Salad Daze

Salads are versatile. They can be anything from a few bites to whet the appetite or finish a plating to a complete meal. For real salad courses, there are a few regulars that always seem to be on restaurant menus. Caesar salads always find a place, but few are made in the traditional style. Call me retro, but there is something about table service that makes fine dining an experience.

Watching a Caesar being prepared from scratch is not only fun, but is an education in balance—how disparate elements like garlic, anchovy, egg yolk and parmesan combine to create salty-creamy-tangy flavors and the croutons and lettuce contribute crunch. The dressing has nothing in it that you wouldn’t find in your pantry, and the classic technique of preparing the whole thing in a big wooden bowl invites some showmanship. Most Caesars suffer from an overdose of garlic, which shouldn’t ever happen when you consider the classic “made-in-the-bowl” recipe instructs that the garlic merely be rubbed into the wood and then discarded. And our ridiculous fear of raw egg makes preparing the salad an exercise in crisis management.

Another salad that has become ubiquitous is a beet salad with baby greens, goat cheese and walnuts or pecans. It surprises me that people who normally wrinkle their noses at roasted beets nevertheless relish this. But it supports the theory that a great salad combo is way more than the sum of simple parts.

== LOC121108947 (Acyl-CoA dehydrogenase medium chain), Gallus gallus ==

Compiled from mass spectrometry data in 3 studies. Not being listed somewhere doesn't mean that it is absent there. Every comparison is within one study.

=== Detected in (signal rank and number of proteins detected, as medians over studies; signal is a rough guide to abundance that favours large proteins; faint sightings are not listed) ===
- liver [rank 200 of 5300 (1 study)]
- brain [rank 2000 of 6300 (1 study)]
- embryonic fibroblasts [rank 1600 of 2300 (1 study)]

Here is what I think makes a satisfying salad. Not too many ingredients, not too many varied greens, a mix of salty-sweet-pungeant, and a balance between enjoying all the elements together and yet allowing individual ingredients to keep their own flavors.

We’ve posted a salad that fits that bill nicely. The Grapefruit Avocado Shrimp Salad places its titular elements on a simple bed of butter lettuce, and the dressing is a hybrid catalina-thousand island recipe that is both sweet and vinegary.  Ripe avocado, barely-cooked shrimp and grapefruit supremes make the salad as good to look at as it is to eat. Add a few more shrimp and the salad can be a small main meal.

The whole segments of grapefruit are an elegant part of the salad. These grapefruit “supremes” are easy to extract from the fruit, even though it seems like it’s a lot of tedious peeling. Watch the accompanying video to see how Sharri Wolfgang does it, and you may never cut a grapefruit in half again.